Characterization of asphaltene molecular structures by cracking under hydrogenation conditions and prediction of the viscosity reduction from visbreaking of heavy oils

  • Author / Creator
    Rueda-Velasquez, Rosa I
  • The chemical building blocks that comprise petroleum asphaltenes were determined by cracking samples under conditions that minimized alterations to aromatic and cycloalkyl groups. Hydrogenation conditions that used tetralin as hydrogen-donor solvent, with an iron-based catalyst, allowed asphaltenes from different geological regions to yield 50-60 wt% of distillates (<538°C fraction), with coke yields below 10 wt%. Control experiments with phenanthrene and 5α-cholestane confirmed low hydrogenation catalytic activity, and preservation of the cycloalkyl structures. Quantitative recovery of cracking products and characterization of the distillates, by gas chromatography-field ionization–time of flight high resolution mass spectrometry, displayed remarkable similarity in molecular composition for the different asphaltenes. Paraffins and 1-3 ring aromatics were the most abundant building blocks. The diversity of molecules identified, and the high yield of paraffins were consistent with high heterogeneity and complexity of molecules, built up by smaller fragments attached to each other by bridges. The sum of material remaining as vacuum residue and coke was in the range of 35-45 wt%; this total represents the maximum amount of large clusters in asphaltenes that could not be converted to lighter compounds under the evaluated cracking conditions. These analytical data for Cold Lake asphaltenes were transformed into probability density functions that described the molecular weight distributions of the building blocks. These distributions were input for a Monte Carlo approach that allowed stochastic construction of asphaltenes and simulation of their cracking reactions to examine differences in the distributions of products associated to the molecular topology. The construction algorithm evidenced that a significant amount of asphaltenes would consist of 3-5 building blocks. The results did not show significant differences between linear and dendritic molecular architectures, but suggested that dendritic molecules would experience slower reaction rates as they required more breakages to reach a given yield of distillates. Thermal cracking of asphaltenes in heavy oils and bitumens can dramatically reduce viscosity, enabling pipeline transportation with less solvent addition. The viscosities of the products from visbreaking reactions of two different heavy oils were modeled with lumped kinetics based on boiling point pseudo-components, and with the estimation of their individual fluid properties. The model was tuned with experimental viscosity data, and provided estimations of viscosities at different temperatures with absolute average deviations lower than 31%.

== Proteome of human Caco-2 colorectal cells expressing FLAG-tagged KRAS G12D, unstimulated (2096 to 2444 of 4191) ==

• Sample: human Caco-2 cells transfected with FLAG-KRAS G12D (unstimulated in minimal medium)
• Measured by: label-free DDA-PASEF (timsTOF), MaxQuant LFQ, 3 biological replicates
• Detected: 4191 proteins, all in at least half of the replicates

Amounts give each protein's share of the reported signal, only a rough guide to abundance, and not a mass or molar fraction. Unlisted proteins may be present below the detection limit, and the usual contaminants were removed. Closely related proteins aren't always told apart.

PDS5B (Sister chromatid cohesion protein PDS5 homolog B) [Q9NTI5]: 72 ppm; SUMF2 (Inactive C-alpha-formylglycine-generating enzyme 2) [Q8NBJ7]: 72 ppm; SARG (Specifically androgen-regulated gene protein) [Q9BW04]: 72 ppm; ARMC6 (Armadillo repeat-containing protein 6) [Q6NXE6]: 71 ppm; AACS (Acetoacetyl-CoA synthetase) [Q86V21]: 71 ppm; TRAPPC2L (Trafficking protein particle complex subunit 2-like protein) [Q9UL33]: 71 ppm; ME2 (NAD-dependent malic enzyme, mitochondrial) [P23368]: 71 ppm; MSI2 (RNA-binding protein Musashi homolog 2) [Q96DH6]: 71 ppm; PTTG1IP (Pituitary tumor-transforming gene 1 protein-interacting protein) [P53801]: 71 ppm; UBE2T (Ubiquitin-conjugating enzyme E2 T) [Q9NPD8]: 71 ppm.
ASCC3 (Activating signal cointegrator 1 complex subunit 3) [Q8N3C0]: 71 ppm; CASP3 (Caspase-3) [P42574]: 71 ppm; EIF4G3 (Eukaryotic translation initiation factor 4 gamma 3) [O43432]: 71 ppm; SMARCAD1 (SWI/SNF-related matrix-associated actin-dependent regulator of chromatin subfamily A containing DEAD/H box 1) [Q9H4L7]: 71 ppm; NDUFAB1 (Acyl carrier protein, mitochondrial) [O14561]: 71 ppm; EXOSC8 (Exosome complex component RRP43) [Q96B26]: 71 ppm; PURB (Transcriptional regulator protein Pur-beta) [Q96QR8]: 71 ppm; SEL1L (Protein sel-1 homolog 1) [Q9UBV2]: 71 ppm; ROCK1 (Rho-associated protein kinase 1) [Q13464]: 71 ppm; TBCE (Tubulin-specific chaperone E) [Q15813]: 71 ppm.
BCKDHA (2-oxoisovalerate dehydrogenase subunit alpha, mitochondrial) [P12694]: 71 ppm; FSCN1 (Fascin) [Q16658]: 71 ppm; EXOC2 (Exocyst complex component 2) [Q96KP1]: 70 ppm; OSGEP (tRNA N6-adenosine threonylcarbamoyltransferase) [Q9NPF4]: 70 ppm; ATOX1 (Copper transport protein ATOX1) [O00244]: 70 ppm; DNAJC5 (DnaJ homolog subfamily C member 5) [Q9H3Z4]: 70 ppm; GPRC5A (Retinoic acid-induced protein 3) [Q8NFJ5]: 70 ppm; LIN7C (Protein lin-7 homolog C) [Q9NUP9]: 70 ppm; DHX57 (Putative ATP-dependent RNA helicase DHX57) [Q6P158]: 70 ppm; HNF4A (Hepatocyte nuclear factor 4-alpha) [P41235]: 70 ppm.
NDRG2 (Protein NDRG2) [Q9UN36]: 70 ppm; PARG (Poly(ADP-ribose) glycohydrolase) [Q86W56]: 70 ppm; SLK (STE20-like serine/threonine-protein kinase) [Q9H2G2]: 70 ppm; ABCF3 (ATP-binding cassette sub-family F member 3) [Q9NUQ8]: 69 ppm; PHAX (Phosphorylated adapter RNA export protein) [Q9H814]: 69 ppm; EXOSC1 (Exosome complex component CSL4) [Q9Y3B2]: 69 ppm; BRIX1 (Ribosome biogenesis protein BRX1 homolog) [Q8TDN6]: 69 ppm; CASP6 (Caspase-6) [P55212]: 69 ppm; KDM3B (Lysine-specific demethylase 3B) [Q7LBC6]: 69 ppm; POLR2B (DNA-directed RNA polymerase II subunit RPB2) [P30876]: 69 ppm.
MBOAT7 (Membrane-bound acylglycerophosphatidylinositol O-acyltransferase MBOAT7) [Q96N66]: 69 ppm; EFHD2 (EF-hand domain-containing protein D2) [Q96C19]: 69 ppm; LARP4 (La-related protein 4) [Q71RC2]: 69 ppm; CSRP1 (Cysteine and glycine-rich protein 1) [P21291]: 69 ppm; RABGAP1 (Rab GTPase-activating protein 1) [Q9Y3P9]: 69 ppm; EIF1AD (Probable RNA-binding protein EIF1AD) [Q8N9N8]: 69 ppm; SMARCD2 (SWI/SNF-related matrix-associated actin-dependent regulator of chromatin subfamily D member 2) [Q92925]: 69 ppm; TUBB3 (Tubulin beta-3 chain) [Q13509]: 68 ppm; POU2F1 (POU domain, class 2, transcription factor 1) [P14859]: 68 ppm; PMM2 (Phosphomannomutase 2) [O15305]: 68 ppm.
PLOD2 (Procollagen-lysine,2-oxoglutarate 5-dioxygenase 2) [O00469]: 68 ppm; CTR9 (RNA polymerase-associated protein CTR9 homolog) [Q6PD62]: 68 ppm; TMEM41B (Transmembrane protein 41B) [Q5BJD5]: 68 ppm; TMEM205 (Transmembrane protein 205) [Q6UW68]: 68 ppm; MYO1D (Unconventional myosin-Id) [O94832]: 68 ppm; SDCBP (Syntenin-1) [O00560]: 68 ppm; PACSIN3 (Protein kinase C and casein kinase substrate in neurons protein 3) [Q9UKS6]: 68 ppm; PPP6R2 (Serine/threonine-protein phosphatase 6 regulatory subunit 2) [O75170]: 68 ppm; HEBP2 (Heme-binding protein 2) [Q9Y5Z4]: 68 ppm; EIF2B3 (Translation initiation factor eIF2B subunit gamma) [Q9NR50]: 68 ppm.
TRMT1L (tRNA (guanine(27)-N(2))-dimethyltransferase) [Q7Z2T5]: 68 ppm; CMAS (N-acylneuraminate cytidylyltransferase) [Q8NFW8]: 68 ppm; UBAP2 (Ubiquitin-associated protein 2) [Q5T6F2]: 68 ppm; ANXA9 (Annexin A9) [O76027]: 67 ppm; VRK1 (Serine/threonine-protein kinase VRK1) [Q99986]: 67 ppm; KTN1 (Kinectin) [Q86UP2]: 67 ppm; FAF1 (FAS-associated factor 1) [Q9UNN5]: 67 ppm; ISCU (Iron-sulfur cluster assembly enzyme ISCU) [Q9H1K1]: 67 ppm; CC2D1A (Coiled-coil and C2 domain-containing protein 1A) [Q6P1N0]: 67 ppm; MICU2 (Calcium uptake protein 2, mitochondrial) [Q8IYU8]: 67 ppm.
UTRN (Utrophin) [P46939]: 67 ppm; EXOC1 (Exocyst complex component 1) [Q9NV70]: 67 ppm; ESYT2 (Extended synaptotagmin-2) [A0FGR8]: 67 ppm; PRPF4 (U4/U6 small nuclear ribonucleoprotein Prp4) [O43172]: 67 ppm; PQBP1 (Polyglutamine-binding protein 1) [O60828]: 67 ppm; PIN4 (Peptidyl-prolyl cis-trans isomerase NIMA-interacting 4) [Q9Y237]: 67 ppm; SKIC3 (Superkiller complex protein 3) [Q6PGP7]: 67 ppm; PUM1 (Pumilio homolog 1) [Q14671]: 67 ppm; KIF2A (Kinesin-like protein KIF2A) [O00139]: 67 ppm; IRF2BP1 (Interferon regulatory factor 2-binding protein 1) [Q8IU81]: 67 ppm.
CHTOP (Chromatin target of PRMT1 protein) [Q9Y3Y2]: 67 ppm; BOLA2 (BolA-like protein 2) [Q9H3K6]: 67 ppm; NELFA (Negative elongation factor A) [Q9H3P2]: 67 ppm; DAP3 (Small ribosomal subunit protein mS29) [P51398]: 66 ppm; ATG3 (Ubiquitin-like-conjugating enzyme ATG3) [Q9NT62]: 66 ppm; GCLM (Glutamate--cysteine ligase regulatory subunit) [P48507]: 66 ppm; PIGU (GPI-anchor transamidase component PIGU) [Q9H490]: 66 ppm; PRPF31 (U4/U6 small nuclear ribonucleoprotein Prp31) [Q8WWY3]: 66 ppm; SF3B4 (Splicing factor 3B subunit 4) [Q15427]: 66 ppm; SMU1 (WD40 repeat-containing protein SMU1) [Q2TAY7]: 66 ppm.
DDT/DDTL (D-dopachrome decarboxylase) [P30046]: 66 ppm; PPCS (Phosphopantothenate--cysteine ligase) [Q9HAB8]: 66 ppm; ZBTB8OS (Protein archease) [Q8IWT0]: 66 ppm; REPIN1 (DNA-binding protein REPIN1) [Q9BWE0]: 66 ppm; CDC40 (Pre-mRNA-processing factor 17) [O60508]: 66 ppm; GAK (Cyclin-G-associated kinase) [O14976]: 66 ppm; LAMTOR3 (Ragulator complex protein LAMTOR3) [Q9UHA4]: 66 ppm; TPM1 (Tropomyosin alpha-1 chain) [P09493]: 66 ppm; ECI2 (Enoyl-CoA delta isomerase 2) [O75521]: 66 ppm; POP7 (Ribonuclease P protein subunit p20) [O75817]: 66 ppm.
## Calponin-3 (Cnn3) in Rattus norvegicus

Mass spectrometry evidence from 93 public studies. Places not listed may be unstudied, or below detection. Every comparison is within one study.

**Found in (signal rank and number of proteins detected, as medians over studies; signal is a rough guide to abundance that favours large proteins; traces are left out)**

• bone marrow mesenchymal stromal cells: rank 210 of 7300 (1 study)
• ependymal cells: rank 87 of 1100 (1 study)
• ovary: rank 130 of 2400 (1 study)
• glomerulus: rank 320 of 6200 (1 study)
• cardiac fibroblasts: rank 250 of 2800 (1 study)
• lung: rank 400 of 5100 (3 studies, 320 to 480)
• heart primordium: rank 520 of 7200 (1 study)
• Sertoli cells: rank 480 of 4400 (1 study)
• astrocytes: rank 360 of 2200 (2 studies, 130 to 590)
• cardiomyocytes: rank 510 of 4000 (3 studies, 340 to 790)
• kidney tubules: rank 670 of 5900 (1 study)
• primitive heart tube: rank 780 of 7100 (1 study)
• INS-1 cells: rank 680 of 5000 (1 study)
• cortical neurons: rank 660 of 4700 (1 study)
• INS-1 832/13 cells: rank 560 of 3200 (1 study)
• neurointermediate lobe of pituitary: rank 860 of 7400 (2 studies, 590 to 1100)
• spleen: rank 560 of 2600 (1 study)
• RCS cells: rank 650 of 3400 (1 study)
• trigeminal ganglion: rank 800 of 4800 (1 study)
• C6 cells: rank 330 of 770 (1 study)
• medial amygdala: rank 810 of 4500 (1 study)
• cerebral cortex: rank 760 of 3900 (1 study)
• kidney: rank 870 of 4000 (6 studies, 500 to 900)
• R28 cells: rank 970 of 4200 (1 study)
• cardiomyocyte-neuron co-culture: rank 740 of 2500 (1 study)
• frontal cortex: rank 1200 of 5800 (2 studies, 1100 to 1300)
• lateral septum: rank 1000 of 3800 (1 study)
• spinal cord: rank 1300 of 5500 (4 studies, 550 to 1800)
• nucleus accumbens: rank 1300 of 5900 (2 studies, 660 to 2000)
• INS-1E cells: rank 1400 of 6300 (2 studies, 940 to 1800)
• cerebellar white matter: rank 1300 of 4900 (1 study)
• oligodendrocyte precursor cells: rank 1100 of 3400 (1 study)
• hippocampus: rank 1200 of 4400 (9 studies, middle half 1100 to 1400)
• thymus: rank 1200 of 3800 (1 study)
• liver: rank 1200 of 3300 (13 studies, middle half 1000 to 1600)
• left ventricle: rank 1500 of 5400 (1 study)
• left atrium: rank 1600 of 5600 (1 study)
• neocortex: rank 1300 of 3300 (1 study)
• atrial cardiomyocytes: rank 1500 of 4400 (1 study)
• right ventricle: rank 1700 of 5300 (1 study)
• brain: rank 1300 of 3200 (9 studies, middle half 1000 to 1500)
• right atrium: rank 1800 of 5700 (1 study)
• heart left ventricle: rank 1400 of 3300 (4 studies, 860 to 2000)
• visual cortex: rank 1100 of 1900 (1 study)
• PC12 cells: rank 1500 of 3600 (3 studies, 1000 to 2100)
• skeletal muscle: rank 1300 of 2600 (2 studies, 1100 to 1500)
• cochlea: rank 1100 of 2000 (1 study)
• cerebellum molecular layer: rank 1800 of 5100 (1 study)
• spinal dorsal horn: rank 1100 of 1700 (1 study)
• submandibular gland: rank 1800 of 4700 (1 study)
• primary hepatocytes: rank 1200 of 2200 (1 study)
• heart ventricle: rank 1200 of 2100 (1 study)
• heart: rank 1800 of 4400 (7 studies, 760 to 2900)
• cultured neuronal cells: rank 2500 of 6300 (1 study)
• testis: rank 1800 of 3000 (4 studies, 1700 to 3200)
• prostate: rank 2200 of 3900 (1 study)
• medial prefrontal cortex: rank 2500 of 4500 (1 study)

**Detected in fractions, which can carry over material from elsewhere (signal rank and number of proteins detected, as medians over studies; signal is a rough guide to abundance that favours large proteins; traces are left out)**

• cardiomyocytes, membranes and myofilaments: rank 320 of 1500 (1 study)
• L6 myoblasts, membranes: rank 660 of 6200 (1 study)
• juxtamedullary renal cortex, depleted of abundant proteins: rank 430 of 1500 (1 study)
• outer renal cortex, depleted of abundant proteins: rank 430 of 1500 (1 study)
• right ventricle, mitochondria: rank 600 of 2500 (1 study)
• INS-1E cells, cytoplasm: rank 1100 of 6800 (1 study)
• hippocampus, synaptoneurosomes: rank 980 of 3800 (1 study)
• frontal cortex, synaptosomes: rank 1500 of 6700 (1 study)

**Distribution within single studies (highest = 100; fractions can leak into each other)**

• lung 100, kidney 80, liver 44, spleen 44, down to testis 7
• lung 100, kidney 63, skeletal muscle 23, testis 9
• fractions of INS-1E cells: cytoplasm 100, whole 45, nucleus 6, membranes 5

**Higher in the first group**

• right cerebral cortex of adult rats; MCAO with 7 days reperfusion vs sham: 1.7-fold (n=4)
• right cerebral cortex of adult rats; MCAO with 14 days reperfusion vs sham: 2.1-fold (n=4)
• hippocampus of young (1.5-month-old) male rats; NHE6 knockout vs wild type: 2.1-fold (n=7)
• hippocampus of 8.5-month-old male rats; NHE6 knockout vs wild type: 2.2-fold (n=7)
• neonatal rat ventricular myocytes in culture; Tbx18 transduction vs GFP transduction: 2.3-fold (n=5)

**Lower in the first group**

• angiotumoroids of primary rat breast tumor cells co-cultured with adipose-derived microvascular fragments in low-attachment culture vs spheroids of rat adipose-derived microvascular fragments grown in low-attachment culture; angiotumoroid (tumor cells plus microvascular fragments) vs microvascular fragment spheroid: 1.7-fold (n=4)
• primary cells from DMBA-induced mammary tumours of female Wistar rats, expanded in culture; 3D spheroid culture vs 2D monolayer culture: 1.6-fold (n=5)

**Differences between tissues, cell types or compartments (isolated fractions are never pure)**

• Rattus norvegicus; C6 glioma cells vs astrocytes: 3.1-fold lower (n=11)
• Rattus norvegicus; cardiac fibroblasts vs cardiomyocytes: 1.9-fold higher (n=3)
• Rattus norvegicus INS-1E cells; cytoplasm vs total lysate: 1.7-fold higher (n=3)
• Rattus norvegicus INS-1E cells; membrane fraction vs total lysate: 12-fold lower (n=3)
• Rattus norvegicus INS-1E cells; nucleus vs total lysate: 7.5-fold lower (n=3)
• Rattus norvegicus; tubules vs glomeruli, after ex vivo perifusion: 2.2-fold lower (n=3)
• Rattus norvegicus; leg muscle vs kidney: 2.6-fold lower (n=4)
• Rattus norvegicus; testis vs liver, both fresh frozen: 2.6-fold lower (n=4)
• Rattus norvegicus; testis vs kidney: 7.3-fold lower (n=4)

• Subjects / Keywords
  • Graduation date
  • Type of Item
  • Degree
    Doctor of Philosophy
  • DOI
  • License
    This thesis is made available by the University of Alberta Libraries with permission of the copyright owner solely for non-commercial purposes. This thesis, or any portion thereof, may not otherwise be copied or reproduced without the written consent of the copyright owner, except to the extent permitted by Canadian copyright law.
  • Language
  • Institution
    University of Alberta
  • Degree level
  • Department
    • Department of Chemical and Materials Engineering
  • Specialization
    • Chemical Engineering
  • Supervisor / co-supervisor and their department(s)
    • Gray, Murray R. (Chemical and Materials Engineering)
  • Examining committee members and their departments
    • Dechaine, Greg (Chemical and Materials Engineering)
    • Abedi, Jalal (Chemical and Petroleum Engineering, University of Calgary)
    • Semagina, Natalia (Chemical and Materials Engineering)
    • Stryker, Jeffrey (Chemistry)